Gardens

Ohio Model Curriculum – Environmental Science

This page features the information aligning Gardens to the biology standards:

 

1)  Overall Goals

 

• Know, use and interpret scientific explanations of the natural world;

-Hydrology, habitat alteration and development, and plant communities all relate to the creation of habitat for living organisms.

-Students can relate the role of gardens to the environment and natural world

• Generate and evaluate scientific evidence and explanations, distinguishing science from pseudoscience

-Students will be able to gather various plant data from the gardens, and will be able to explain and analyze the data collected

• Understand the nature and development of scientific knowledge;

-The gardens  allows the students to understand that scientific knowledge is constantly changing and improving.

-Students will be able to learn new ways to better improve gardens

• Participate productively in scientific practices and discourse.

-Students could create experiments related to the gardens

-They can collect data/ observations which is very important in science practices

2) Specific Curricular Goals

Science Inquiry and Application

• Identify questions and concepts that guide scientific investigations;

-Students determine the quality of the garden  in its environment  based on observations and specific plants located. They identify questions and concepts that link biological findings to the physical environment, i.e. Is this plant the right plant for this garden? What role does this garden have in the ecosystem?

• Design and conduct scientific investigations;

- Students can create gardens, and collect data on the impact it has in the environment, thus conducting experiments

 

• Use technology and mathematics to improve investigations and communications;

-The use of smartphones and QR codes can be used as a technological aid in identifying the plants in the various types of gardens.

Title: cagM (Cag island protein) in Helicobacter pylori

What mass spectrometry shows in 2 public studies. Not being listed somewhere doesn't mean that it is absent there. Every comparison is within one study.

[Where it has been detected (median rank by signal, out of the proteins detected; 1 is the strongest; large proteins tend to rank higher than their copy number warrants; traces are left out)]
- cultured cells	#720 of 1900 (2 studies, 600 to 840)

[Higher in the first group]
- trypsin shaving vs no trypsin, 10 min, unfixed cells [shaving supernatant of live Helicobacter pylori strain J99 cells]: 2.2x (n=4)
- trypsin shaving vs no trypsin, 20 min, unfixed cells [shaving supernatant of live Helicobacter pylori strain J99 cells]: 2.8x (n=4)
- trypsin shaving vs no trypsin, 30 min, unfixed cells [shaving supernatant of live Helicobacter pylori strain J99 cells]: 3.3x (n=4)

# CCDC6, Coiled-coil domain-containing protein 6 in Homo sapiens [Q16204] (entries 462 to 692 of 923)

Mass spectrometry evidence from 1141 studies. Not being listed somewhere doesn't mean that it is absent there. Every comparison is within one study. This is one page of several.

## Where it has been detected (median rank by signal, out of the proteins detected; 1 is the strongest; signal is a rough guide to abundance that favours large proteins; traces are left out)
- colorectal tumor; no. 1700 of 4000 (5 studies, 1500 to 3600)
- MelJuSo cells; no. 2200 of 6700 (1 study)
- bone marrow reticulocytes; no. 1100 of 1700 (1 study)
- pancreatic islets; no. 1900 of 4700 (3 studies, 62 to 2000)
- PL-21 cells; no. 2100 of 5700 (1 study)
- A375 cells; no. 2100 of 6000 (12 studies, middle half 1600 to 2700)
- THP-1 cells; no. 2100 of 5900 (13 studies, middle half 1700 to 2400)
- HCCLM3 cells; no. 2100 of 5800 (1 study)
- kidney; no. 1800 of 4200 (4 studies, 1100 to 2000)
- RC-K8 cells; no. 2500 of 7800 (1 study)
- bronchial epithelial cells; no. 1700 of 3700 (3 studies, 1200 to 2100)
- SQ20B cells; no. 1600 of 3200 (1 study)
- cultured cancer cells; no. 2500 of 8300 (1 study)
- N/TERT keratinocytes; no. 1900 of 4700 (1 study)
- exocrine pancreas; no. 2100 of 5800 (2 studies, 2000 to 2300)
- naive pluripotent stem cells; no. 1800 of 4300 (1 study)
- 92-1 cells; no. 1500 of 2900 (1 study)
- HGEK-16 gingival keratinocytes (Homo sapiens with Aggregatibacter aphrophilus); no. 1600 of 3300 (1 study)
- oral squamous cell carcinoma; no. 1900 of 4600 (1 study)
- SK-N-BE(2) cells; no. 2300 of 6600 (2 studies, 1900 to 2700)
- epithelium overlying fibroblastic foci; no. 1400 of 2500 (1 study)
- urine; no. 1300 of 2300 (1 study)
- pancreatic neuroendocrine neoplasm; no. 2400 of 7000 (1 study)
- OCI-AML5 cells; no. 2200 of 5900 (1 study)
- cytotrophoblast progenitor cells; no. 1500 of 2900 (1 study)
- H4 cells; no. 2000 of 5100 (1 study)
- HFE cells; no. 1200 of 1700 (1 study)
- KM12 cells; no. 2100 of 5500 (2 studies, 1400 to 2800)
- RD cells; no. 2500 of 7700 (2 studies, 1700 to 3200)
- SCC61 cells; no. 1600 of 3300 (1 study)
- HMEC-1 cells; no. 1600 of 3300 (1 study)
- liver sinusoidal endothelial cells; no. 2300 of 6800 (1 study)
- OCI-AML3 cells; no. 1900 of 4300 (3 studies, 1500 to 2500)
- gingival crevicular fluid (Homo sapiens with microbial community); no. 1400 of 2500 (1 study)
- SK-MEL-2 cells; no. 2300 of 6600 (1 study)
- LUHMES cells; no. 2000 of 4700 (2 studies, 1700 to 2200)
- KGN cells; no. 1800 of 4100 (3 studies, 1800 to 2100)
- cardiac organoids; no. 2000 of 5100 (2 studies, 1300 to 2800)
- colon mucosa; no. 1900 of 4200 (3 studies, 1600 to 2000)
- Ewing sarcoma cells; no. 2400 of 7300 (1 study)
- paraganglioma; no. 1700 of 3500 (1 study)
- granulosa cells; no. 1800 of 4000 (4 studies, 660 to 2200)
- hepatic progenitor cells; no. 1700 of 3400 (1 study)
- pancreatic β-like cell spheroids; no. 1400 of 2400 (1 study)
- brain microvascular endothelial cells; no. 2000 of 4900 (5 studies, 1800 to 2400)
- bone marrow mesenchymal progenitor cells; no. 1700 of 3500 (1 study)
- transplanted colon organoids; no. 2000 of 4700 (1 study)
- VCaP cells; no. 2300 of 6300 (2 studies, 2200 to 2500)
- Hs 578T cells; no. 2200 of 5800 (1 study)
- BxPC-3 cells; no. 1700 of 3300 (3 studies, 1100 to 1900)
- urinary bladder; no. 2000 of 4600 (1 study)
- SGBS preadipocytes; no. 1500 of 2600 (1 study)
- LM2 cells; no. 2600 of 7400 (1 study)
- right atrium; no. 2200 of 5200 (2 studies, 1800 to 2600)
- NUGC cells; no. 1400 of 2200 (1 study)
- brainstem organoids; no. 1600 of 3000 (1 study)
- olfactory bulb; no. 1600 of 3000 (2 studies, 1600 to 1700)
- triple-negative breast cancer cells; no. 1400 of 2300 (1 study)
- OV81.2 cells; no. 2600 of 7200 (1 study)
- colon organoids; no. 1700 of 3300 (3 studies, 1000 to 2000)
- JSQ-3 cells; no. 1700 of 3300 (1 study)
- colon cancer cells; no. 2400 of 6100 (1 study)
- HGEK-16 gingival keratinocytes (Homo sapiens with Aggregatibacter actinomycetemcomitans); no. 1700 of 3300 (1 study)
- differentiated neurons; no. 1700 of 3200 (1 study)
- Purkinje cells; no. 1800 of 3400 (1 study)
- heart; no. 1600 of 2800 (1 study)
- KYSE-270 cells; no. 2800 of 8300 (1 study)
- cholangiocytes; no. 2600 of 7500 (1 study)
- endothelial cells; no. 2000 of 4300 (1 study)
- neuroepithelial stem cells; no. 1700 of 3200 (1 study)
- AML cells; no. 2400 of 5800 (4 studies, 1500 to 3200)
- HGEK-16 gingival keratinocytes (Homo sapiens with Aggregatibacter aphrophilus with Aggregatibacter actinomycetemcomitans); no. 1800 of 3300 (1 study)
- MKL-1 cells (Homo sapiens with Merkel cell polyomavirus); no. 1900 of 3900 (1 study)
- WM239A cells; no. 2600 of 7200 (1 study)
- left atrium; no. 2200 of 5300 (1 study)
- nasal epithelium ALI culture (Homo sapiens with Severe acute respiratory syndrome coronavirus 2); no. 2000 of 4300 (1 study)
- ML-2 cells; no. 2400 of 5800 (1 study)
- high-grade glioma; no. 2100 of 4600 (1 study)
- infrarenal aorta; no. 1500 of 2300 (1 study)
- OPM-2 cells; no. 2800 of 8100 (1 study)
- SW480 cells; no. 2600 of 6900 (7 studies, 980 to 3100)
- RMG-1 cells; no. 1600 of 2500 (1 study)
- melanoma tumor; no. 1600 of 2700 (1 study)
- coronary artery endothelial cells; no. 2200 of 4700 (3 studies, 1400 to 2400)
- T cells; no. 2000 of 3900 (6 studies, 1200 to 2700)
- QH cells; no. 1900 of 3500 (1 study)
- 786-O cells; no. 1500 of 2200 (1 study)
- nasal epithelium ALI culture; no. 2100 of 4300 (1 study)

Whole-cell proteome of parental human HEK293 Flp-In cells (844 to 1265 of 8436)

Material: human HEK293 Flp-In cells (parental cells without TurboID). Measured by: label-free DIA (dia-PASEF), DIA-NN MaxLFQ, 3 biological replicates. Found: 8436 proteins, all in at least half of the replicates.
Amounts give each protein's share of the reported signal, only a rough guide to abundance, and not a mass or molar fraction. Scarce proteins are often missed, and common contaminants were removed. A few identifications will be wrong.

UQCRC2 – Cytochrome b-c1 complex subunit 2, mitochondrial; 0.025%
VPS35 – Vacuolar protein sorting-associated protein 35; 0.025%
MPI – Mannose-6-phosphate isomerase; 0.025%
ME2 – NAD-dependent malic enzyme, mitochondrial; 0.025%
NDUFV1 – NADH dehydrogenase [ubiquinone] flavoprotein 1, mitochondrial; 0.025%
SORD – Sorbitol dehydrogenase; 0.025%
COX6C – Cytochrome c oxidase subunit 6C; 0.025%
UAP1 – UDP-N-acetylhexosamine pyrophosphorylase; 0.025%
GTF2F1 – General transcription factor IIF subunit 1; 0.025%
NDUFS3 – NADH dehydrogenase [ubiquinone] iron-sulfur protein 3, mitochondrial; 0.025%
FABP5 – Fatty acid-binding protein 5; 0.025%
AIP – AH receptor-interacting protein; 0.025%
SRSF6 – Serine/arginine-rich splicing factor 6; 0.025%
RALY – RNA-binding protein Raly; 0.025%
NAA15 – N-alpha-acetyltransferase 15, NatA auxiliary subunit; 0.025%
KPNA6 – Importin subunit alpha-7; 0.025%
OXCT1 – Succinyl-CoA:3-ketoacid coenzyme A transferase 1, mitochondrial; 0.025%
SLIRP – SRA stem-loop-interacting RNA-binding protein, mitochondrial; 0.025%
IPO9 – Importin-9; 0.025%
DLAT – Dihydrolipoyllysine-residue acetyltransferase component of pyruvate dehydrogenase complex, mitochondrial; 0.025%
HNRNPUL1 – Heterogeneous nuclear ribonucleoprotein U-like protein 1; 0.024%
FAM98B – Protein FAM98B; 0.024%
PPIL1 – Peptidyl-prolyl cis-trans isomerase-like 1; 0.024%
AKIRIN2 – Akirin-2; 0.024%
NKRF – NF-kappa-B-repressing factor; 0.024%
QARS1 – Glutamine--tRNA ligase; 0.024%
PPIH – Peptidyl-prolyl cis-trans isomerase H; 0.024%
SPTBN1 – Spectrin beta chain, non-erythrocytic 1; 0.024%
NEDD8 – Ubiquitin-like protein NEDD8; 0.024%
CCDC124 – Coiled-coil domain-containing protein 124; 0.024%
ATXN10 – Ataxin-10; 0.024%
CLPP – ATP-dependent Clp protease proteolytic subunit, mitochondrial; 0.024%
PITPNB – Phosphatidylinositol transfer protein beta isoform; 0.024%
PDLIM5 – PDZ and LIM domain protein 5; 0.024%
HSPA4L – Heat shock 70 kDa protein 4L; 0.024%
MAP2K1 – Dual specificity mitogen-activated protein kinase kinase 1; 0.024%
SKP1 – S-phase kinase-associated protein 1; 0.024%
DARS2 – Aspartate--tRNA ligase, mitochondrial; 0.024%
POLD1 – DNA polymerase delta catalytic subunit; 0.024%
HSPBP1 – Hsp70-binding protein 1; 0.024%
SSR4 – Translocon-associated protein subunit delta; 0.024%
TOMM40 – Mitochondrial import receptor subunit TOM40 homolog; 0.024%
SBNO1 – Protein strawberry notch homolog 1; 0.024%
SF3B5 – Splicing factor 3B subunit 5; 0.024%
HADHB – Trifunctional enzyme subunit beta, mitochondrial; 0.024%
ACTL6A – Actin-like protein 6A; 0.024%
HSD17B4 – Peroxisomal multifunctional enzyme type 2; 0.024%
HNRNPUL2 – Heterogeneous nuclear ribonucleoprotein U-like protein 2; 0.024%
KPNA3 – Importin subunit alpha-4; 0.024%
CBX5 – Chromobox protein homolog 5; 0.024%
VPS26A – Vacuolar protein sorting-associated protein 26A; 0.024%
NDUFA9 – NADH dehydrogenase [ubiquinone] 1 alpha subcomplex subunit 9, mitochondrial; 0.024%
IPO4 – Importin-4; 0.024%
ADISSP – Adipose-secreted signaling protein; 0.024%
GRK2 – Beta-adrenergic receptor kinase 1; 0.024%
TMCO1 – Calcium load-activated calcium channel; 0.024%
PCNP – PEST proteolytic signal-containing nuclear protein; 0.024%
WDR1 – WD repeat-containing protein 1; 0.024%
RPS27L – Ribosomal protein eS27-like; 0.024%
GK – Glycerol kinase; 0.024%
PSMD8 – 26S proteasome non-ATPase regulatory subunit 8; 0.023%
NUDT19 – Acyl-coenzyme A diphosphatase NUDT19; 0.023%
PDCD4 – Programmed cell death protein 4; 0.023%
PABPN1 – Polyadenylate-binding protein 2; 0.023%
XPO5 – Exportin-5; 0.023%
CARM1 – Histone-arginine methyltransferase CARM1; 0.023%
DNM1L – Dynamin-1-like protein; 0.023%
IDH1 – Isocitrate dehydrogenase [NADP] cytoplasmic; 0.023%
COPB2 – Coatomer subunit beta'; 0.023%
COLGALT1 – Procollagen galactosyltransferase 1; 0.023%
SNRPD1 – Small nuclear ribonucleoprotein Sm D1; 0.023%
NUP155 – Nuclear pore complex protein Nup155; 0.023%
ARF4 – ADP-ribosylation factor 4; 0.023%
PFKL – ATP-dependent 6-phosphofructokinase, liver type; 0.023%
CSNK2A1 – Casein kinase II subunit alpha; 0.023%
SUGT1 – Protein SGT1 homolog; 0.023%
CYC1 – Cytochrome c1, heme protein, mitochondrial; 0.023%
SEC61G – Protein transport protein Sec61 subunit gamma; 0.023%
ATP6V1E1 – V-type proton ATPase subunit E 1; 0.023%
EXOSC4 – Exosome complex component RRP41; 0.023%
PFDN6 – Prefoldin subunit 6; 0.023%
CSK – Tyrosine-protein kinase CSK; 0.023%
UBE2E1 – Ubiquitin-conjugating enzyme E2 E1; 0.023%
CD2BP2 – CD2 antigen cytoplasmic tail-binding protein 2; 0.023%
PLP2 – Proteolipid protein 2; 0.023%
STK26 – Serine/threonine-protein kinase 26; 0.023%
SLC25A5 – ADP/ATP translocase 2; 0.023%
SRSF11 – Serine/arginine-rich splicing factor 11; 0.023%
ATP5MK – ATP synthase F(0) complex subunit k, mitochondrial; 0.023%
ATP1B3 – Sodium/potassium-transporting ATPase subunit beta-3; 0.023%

• Formulate and revise explanations and models using logic and evidence (critical thinking);

- The gardens can be used a model gardens for citizens in the community

- They can also determine  future development of gardens that will be best suitable for the environment.

 

• Recognize and analyze explanations and models; and

-Students relate habitat to the biology of plants located in specific gardens. They can determine why specific habitats support specific plants and what roles these plants have.

 

• Communicate and support a scientific argument.

- Students use their own data to determine the quality of the garden create and argue why the garden is beneficial or not.

Course Content

 

Earth Systems: Interconnected Spheres of Earth

  • Biosphere

    • Evolution and adaptation in populations

      • Students can examine specific adaptations plants have to their environment.

    • Biodiversity

      • Students can observe the diversity of plants from garden to garden, and explain why they are best suited for the environment they are in.

    • Ecosystems (equilibrium, species interactions, stability)

      • Students can examine the role the plants have in the environment, i.e. what niche they occupy.

    • Population dynamics

      • Students can study populations of plants in the gardens and see the roles they have.

  • Atmosphere

    • Atmospheric properties and currents

  • Lithosphere

    • Geologic events and processes

  • Hydrosphere

    • Oceanic currents and patterns (as they relate to climate)

    • Surface and groundwater flow patterns and movement

    • Cryosphere

    • Students can examine the role of groundwater in the the development of rain gardens.

  • Movement of matter and energy through the hydrosphere, lithosphere, atmosphere and biosphere

    • Energy transformations on global, regional and local scales

    • Biogeochemical cycles

    • Ecosystems

    • Climate and weather

    • Students can examine the role climate and weather has for the development of specific gardens and the success they have.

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